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Updated February 2, 2023
Writing for a tightly defined segment of a larger market can be profitable
Niche marketing and micro-niche marketing are essential and powerful ingredients in the success of your book and your self-publishing business. Here’s an introduction to some of the terms and elements needed to develop and grow your specific niche and make your book and self-publishing business a financial and critical success.
What You Will Learn
1. You will learn what “niche” means and how it relates to self-publishing.
2. You will learn how to become an expert in a particular niche.
3. You will learn why you become a more successful self-publisher by devoting yourself to your micro-niche.
Niche marketing and micro-niche marketing (sounds like nitche, not neech) are essential and powerful ingredients in the success of your book and your self-publishing business. With niche and micro-niche marketing, you’ll be primarily concerned with who your tightly defined audience is, what specific problems they need help with, and where to find them.
Here’s an introduction to some of the terms and ingredients needed to develop and grow your specific niche and make your book and self-publishing business a financial and critical success.
1. Niche Publishing Defined
Niche publishing means publishing to a specific, tightly defined, focused audience. If, for example, you’ve been living in New York City’s Manhattan for many years and have become an expert in ‘roof-top gardening in the city,’ this would be your niche. Your niche would not be ‘gardening in North America.’ It also wouldn’t be ‘gardening in the Northeast.’
2. Micro-Niche for Super-Expert Status
Suppose you do not want to write about gardening in any other city and want to be considered the foremost expert only on New York City roof-top gardening. In that case, you could further refine your niche to be ‘roof-top gardening only in New York City.’ This tiny specific niche would be a ‘micro-niche.’
By focusing on your micro-niche of New York City roof-top gardening, you do not waste your time, effort, and money chasing after audiences in other cities. You would devote all your efforts to building your brand as a passionate expert in this narrowly defined micro-niche.
3. Become an Expert
To promote your books and give yourself credibility with your readers, you could write articles, a blog, a website, etc., devoted to ‘roof-top gardening in New York City’ – which is where you live and maintain your roof-top garden. You might expand on this niche to cover all gardening within New York City.
You could then become known as on expert on this specific subject. Therefore, your readers and potential customers would trust you have extensive knowledge about this subject or niche and happily buy the roof-top gardening books you write.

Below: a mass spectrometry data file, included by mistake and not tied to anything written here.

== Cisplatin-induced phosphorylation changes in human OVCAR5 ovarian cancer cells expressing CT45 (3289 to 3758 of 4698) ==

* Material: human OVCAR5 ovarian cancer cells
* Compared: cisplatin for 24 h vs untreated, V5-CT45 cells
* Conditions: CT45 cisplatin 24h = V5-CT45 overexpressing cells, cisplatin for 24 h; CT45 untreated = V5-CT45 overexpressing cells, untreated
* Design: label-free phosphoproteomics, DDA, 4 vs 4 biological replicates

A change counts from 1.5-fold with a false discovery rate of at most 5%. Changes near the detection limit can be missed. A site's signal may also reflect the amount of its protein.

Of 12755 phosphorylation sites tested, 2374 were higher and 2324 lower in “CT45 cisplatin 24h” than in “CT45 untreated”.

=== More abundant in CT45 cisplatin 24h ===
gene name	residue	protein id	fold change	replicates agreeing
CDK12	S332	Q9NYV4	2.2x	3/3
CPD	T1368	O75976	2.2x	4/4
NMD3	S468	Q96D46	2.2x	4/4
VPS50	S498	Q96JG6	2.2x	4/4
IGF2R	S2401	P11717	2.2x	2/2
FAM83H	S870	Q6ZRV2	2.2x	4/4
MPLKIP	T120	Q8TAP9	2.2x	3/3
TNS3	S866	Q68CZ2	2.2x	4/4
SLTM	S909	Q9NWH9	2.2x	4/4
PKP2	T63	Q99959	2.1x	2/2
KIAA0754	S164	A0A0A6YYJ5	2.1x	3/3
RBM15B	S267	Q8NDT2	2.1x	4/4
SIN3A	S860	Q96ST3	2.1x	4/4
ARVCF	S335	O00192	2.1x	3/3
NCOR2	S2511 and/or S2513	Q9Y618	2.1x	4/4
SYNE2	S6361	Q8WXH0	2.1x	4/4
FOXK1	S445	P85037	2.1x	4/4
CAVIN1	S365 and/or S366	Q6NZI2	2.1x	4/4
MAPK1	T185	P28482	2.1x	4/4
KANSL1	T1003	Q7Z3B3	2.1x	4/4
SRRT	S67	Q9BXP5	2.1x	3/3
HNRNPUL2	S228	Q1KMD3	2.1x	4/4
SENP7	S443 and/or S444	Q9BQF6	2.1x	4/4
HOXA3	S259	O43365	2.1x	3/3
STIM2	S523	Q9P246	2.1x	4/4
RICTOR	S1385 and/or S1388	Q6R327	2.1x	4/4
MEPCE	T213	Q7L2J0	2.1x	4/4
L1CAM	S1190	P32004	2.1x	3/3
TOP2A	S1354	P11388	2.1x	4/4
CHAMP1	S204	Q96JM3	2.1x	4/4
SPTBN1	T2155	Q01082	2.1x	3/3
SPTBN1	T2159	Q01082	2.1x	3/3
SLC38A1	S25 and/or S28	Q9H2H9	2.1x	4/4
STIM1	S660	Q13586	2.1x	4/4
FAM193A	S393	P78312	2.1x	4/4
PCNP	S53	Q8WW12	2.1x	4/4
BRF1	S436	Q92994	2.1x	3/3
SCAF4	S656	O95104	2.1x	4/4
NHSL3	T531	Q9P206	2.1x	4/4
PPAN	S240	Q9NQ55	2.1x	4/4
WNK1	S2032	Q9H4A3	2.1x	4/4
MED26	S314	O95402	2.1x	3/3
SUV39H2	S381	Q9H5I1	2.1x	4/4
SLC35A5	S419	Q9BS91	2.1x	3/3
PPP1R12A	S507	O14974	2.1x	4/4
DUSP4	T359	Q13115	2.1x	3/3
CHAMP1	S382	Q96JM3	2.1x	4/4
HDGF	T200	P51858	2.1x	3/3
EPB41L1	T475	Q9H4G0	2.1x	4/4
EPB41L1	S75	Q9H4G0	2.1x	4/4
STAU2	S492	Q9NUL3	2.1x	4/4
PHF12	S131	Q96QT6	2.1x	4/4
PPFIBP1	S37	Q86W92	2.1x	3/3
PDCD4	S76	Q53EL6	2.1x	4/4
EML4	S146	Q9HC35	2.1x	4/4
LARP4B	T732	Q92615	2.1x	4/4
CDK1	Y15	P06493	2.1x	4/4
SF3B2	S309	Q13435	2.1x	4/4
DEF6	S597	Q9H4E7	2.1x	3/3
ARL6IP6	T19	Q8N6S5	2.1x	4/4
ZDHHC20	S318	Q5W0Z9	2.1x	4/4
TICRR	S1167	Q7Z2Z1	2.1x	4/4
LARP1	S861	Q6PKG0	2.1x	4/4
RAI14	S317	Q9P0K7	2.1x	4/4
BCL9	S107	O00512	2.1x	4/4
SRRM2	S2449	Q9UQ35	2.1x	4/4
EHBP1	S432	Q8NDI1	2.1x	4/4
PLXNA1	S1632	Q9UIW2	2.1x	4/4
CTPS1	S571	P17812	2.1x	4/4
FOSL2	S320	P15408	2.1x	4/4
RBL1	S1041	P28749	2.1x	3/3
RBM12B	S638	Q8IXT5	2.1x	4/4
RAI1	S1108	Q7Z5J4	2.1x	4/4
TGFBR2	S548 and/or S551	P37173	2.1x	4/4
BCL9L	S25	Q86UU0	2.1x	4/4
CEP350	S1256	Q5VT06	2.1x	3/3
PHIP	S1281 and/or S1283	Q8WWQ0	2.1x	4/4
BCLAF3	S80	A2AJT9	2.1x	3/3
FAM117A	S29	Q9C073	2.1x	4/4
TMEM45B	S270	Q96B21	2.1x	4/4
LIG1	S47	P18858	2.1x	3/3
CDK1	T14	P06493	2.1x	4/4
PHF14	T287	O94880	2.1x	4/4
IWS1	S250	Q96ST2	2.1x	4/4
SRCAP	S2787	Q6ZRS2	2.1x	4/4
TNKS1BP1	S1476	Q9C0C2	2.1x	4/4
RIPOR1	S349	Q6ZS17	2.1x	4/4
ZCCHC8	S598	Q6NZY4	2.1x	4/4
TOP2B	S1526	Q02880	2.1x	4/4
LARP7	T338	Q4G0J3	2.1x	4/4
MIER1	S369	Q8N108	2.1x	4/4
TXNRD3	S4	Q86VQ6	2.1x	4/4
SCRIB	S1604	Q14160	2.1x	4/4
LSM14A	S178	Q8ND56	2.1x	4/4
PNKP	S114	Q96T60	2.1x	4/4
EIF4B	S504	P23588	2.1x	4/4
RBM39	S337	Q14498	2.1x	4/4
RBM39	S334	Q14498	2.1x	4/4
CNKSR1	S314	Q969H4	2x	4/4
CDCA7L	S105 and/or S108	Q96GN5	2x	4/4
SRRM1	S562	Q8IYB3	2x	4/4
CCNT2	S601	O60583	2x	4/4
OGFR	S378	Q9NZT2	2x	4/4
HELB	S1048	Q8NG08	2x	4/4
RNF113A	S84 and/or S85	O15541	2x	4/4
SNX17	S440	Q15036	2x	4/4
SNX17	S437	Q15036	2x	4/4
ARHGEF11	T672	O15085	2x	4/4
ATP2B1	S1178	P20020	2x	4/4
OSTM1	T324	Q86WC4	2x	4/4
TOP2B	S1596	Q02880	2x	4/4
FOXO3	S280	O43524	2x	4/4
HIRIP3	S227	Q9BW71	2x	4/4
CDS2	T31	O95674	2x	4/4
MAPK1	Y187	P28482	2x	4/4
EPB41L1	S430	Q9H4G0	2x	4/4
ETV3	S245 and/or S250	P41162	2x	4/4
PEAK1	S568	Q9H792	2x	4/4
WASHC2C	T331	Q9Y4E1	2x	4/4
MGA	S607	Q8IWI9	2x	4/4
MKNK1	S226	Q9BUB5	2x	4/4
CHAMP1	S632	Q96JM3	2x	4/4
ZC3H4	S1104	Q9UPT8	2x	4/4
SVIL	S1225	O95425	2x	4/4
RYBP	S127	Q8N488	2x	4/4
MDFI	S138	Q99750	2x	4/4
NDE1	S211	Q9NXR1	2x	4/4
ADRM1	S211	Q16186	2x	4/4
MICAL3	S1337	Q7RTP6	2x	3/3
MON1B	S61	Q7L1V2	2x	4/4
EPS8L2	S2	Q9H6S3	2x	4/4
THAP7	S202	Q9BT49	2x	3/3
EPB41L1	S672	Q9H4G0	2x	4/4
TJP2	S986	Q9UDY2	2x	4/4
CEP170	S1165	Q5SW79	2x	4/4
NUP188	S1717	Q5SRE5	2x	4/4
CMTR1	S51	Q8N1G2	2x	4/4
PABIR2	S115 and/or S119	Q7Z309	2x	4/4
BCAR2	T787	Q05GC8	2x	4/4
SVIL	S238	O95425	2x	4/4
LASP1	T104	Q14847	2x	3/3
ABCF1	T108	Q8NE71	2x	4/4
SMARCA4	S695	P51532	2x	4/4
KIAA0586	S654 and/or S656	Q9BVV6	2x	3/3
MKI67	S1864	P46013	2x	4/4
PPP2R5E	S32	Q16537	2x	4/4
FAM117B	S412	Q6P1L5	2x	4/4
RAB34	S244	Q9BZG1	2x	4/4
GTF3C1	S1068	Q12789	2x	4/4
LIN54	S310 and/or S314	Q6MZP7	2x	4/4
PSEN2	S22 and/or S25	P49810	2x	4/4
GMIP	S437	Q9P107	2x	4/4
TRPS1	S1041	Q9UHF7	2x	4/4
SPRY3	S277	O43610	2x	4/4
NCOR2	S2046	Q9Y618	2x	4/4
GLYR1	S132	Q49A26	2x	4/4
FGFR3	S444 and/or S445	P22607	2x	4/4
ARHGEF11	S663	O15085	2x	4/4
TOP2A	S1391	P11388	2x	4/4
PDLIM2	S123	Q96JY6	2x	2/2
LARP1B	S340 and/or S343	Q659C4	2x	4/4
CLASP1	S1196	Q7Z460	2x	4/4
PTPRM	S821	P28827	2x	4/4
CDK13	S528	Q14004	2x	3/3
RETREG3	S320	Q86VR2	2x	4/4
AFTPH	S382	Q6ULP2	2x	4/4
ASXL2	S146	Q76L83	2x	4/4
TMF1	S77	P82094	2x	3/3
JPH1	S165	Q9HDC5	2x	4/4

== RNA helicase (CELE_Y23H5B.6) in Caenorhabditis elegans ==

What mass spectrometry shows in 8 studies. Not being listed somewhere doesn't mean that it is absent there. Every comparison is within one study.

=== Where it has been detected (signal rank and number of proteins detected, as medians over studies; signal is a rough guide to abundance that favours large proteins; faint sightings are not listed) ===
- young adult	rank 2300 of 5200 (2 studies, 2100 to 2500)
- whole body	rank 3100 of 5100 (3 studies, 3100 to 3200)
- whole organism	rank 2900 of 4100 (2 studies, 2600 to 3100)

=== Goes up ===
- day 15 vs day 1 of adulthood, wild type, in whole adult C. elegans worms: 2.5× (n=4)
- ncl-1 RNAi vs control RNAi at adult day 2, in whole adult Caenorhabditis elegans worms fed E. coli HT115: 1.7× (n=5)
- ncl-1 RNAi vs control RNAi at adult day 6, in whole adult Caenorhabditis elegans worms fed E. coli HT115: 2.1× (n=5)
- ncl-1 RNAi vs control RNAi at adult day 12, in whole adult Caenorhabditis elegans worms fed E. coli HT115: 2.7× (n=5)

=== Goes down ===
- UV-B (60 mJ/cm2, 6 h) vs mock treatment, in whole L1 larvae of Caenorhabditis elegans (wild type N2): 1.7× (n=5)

4. Publishing With a Mission
After successfully publishing your book in your niche, you might grow your self-publishing business into a niche publishing company. To do this, you might find other authors to publish that are experts in city gardening in other big cities in the U.S. Your company would become known as the publisher specializing in helping city-dwellers build and maintain a successful garden. This plan would become your company’s mission.
5. The Best Way to Grow Your Self-Publishing Business
This expertise, or tightly defined niche, will drive readers to purchase books from your company. Your company’s niche, brand, reputation, and authority on this subject will allow your company to grow. Your knowledge and reputation will help you command a premium price for your publications.
6. Know Your Intended Audience
Understanding your audience is an essential part of your success.
So, you’ve been roof-top gardening in New York City for many years. You read every book and article on this subject. Friends and neighbors already look to you for advice on this topic.
You know what questions and what problems they have. You’ve developed tips and tricks for having a successful roof-top garden. You have an intimate knowledge of your audience’s needs.
Now your mission is to share this knowledge with your readers.
Sticking to your niche and micro-niche and continually proving you are an expert will give your readers an apparent reason to keep returning for more help. This devotion means more readers and book sales. This relationship is the hope and goal of every non-fiction author and business owner.
Questions to Think About
1. What is your micro-niche? Did it start as a more significant niche?
2. If so, what made you fine-tune your more significant niche to a specific micro-niche?